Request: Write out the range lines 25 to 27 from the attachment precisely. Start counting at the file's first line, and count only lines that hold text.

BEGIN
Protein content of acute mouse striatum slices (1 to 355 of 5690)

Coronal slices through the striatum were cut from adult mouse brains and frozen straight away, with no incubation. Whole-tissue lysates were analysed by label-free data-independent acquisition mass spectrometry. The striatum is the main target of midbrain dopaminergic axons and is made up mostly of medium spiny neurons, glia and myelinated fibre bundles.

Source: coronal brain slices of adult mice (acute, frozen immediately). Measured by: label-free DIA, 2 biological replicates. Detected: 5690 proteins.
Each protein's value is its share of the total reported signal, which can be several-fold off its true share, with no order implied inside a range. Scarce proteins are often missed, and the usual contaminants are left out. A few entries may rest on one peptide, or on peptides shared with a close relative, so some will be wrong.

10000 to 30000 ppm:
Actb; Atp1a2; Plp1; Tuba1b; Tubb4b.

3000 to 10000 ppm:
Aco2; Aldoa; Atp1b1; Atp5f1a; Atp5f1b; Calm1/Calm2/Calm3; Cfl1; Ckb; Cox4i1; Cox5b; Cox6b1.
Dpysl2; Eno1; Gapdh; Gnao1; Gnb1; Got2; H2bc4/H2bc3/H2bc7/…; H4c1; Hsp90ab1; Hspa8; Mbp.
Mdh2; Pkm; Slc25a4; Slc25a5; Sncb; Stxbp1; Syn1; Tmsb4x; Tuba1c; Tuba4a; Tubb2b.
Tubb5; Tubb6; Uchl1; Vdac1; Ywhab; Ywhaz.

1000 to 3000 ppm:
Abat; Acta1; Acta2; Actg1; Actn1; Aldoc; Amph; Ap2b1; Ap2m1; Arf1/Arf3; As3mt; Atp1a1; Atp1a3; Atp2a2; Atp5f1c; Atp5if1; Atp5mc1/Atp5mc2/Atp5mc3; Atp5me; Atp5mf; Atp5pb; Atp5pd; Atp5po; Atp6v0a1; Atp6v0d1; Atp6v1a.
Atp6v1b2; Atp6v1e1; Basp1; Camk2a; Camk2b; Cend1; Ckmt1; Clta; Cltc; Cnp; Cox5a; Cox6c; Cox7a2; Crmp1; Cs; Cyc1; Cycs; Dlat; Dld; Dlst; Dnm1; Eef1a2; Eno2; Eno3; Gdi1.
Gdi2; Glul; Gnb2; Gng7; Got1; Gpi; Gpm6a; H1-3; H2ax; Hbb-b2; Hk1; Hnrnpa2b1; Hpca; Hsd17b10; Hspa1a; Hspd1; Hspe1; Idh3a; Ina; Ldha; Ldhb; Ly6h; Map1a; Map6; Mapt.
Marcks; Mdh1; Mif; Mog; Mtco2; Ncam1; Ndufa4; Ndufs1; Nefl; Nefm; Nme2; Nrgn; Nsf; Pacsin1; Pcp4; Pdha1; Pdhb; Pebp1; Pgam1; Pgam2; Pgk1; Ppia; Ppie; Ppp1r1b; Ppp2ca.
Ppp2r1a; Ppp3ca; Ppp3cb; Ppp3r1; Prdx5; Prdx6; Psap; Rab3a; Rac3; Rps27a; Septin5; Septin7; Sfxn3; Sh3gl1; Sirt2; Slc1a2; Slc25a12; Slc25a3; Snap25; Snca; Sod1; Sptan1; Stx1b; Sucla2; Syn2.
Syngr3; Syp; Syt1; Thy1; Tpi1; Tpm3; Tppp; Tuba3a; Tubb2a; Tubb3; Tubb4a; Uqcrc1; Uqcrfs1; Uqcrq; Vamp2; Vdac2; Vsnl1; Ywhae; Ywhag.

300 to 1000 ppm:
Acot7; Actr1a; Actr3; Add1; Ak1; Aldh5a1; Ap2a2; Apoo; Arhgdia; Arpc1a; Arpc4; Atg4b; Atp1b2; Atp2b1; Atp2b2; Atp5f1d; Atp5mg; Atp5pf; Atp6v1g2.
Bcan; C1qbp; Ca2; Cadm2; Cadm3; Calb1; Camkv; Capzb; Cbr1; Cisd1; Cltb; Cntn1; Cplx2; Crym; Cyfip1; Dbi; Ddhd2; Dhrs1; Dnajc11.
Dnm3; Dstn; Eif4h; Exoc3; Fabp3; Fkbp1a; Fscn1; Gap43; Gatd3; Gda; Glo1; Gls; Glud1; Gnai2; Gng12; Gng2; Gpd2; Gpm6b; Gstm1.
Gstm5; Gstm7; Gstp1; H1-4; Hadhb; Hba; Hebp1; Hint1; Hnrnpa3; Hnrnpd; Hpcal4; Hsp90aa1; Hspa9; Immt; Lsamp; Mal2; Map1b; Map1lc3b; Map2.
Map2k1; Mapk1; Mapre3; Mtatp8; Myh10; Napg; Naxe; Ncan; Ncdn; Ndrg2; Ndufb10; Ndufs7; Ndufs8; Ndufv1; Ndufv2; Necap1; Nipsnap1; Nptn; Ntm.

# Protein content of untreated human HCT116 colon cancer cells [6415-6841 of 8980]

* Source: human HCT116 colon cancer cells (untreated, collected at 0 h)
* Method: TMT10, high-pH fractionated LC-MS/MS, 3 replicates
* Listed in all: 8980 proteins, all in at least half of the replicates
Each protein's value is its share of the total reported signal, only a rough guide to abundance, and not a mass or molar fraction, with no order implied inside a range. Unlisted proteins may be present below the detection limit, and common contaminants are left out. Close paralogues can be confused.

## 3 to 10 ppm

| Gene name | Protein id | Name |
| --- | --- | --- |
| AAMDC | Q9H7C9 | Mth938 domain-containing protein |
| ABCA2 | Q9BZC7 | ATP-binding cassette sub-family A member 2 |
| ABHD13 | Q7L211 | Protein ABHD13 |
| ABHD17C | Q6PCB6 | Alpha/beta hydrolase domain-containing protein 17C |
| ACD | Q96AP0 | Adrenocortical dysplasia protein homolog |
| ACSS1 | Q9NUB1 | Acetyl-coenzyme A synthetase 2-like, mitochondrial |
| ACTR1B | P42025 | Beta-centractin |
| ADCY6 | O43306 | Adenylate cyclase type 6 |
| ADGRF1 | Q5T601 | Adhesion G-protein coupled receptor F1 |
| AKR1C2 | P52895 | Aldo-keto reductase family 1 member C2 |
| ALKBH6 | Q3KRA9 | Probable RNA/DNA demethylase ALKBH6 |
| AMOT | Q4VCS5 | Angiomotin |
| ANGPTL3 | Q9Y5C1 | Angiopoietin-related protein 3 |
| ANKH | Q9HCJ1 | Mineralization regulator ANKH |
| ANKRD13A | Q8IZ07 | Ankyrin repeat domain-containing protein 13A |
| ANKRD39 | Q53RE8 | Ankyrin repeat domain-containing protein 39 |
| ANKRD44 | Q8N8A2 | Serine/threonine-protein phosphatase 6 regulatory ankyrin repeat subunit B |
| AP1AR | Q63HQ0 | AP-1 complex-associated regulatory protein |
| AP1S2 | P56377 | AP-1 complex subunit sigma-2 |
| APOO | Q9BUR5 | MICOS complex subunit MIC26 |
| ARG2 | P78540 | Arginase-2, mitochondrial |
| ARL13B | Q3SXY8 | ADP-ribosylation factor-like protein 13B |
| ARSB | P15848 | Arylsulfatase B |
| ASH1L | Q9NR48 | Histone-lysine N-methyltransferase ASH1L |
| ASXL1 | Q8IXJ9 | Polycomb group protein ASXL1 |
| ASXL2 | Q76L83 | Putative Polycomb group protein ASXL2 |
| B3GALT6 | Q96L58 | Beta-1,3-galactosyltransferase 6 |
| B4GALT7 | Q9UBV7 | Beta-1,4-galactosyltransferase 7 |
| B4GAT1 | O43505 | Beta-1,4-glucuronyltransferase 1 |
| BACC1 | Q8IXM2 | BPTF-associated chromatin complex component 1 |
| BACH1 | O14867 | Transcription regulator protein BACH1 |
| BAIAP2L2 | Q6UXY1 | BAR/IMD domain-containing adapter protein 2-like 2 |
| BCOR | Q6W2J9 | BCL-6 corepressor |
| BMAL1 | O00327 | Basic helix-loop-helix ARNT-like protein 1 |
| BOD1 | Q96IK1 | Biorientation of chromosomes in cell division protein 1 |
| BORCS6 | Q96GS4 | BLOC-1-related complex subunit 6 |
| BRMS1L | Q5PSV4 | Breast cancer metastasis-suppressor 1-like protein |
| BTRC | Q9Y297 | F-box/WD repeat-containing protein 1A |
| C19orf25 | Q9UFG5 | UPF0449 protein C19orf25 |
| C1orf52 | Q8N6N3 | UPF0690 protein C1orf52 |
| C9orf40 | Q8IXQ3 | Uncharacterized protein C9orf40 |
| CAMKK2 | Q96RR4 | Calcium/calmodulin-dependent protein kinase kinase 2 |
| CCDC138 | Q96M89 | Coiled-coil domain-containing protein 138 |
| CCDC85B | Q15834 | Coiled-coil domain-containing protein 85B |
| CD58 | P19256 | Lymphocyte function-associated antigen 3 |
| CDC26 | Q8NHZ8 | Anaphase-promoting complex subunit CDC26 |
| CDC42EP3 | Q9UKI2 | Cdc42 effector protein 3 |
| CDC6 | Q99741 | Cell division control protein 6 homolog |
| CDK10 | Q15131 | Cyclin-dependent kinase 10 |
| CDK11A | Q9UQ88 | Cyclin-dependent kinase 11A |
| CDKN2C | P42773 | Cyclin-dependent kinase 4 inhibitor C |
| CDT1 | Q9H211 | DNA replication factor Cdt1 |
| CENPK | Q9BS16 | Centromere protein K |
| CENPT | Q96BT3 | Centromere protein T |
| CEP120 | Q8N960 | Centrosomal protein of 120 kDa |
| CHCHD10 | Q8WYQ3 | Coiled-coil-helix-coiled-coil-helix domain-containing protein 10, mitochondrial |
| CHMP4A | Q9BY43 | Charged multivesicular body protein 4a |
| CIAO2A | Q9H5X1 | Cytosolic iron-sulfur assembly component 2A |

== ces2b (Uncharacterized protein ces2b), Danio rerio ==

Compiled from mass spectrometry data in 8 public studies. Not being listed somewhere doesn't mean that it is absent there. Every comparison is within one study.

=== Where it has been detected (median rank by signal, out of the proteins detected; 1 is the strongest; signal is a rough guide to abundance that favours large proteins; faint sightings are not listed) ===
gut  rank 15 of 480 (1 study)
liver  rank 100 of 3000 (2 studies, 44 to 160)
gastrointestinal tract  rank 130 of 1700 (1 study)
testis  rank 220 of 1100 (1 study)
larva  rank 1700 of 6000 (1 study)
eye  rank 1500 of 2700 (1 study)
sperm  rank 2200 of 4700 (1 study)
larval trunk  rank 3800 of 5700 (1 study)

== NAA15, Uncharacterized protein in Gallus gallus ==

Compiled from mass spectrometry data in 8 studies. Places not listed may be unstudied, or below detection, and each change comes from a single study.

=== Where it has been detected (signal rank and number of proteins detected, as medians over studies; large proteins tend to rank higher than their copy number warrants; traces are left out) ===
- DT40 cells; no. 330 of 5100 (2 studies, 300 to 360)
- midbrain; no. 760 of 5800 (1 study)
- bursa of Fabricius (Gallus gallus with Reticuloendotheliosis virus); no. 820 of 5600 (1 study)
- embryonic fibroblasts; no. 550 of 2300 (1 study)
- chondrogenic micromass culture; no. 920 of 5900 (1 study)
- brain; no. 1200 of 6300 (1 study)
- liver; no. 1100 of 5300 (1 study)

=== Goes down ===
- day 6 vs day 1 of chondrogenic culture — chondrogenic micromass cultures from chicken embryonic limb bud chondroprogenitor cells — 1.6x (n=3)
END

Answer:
# Protein content of untreated human HCT116 colon cancer cells [6415-6841 of 8980]

* Source: human HCT116 colon cancer cells (untreated, collected at 0 h)
* Method: TMT10, high-pH fractionated LC-MS/MS, 3 replicates